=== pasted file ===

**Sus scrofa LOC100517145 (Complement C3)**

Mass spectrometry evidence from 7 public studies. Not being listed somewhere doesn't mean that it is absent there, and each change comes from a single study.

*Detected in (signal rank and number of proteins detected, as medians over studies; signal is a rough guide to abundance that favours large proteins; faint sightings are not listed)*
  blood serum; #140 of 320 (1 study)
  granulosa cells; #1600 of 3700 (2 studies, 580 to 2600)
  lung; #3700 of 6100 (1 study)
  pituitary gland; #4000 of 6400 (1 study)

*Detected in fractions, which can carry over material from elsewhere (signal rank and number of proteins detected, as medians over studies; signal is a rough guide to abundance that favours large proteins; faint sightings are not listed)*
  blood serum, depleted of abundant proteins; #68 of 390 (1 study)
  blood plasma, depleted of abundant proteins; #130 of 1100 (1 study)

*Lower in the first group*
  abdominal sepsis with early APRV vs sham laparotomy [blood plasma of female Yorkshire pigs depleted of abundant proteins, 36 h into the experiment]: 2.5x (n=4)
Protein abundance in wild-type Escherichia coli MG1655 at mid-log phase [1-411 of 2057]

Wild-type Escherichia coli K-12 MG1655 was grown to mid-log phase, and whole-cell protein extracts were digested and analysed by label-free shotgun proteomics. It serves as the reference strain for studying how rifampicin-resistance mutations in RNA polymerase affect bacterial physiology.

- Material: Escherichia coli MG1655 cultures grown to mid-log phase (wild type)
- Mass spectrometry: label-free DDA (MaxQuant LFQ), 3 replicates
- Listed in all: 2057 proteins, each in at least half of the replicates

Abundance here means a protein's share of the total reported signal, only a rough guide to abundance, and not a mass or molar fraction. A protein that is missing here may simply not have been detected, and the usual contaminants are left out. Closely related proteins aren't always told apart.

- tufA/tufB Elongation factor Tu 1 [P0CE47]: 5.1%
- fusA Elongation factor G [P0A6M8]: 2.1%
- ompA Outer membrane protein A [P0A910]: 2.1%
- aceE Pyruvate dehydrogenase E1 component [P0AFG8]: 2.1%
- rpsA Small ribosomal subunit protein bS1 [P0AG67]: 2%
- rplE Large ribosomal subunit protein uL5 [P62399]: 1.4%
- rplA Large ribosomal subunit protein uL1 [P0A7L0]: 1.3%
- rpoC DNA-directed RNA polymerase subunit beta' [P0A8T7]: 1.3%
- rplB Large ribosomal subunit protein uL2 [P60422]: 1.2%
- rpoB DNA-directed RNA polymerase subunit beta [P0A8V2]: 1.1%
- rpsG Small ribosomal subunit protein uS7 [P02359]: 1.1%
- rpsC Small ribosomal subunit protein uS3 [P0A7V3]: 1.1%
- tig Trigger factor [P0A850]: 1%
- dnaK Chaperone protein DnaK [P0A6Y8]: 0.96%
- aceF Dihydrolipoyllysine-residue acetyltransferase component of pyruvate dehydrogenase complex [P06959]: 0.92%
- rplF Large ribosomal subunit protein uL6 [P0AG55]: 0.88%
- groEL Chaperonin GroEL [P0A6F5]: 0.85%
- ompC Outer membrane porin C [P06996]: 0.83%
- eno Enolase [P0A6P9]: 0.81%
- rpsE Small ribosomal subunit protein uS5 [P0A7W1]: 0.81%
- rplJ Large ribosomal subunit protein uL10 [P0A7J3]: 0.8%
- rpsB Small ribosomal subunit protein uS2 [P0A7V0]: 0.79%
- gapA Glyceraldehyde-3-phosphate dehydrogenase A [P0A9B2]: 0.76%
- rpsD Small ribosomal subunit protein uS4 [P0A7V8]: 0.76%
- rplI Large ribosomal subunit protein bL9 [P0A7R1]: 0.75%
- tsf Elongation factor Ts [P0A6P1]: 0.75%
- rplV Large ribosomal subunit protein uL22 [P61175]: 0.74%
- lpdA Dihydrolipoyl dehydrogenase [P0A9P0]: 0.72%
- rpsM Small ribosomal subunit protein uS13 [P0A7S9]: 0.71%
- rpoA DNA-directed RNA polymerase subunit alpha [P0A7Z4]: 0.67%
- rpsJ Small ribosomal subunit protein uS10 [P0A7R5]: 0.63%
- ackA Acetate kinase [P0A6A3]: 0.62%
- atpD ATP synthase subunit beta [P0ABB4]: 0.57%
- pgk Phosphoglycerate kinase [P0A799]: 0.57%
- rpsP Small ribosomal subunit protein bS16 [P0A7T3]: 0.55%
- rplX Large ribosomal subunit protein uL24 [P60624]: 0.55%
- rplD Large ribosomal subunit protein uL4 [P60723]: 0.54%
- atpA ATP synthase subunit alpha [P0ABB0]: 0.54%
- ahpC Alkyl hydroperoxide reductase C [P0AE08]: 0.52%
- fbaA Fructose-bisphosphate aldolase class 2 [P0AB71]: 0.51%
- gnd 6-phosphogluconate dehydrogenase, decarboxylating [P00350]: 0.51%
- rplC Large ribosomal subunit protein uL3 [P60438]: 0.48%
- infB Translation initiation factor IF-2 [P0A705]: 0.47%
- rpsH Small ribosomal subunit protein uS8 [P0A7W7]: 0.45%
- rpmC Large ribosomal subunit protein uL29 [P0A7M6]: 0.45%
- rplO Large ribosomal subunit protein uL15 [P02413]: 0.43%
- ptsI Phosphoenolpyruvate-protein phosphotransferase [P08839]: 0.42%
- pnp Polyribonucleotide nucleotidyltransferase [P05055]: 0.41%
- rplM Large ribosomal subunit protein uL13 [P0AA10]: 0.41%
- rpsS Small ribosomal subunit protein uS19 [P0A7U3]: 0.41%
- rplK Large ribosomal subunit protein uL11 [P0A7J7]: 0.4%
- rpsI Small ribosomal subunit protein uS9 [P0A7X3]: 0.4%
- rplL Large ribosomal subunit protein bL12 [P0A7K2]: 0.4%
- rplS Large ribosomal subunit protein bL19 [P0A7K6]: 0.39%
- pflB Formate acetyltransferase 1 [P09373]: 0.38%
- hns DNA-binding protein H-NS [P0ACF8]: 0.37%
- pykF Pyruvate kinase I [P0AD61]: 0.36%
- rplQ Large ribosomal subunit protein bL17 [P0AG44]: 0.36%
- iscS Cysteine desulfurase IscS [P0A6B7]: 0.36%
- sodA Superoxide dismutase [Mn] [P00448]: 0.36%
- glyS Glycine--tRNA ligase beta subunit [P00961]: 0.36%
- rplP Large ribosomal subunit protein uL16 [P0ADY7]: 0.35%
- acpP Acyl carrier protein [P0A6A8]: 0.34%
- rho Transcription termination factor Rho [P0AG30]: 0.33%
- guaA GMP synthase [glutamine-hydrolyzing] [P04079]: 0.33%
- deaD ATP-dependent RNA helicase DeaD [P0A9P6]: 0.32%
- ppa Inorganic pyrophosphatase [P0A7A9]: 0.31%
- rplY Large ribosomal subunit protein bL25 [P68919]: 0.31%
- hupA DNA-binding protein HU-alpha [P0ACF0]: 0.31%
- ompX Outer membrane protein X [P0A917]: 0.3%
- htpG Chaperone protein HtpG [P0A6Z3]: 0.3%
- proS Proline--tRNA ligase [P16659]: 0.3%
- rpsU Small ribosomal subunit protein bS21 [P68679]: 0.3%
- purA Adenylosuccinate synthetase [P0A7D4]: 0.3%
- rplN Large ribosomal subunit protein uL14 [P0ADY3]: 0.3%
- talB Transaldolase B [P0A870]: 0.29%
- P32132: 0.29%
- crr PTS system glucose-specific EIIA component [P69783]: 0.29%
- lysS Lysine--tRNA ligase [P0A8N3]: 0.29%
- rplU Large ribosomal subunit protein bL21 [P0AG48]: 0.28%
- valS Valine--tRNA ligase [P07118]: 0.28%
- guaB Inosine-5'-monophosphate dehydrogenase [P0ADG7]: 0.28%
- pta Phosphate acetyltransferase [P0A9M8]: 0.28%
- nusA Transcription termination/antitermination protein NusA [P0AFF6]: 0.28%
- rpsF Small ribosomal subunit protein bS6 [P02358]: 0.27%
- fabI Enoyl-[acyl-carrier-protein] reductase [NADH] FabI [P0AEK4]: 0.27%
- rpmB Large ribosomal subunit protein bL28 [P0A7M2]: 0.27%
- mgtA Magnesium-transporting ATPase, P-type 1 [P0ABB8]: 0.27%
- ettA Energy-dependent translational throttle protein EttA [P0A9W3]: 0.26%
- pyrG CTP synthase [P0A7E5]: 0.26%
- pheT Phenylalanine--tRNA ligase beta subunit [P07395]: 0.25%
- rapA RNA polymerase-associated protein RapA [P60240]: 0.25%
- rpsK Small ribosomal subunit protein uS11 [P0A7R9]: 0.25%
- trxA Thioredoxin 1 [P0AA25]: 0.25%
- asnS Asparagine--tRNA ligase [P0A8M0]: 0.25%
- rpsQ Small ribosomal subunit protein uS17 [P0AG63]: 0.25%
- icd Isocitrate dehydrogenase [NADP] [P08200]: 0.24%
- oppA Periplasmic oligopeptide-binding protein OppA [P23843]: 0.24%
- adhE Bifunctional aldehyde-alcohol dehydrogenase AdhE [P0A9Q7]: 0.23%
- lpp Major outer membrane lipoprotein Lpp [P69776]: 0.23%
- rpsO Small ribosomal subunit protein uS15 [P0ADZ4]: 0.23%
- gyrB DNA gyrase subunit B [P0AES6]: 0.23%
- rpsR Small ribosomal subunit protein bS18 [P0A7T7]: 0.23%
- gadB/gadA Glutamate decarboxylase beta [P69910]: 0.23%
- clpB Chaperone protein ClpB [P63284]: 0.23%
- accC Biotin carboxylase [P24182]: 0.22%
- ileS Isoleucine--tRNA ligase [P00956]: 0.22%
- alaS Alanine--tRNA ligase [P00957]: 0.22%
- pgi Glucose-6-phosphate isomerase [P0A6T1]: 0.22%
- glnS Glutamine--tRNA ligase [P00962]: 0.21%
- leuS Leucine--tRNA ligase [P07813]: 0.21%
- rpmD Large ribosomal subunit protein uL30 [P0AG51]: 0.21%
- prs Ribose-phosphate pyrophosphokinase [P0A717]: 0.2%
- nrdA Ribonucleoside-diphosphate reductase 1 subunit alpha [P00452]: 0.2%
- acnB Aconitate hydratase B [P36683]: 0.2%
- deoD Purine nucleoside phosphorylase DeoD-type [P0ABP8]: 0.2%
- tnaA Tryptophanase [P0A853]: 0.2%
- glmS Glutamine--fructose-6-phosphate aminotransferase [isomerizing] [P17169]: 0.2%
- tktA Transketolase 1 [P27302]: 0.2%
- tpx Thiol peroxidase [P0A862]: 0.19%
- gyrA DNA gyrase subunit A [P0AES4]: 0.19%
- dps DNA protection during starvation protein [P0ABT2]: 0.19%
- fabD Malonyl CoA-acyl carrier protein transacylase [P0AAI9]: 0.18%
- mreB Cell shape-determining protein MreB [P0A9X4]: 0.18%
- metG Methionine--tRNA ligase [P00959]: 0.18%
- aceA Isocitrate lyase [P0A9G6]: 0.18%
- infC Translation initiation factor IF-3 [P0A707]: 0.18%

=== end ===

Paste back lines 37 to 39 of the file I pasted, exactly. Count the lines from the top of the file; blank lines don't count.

- eno Enolase [P0A6P9]: 0.81%
- rpsE Small ribosomal subunit protein uS5 [P0A7W1]: 0.81%
- rplJ Large ribosomal subunit protein uL10 [P0A7J3]: 0.8%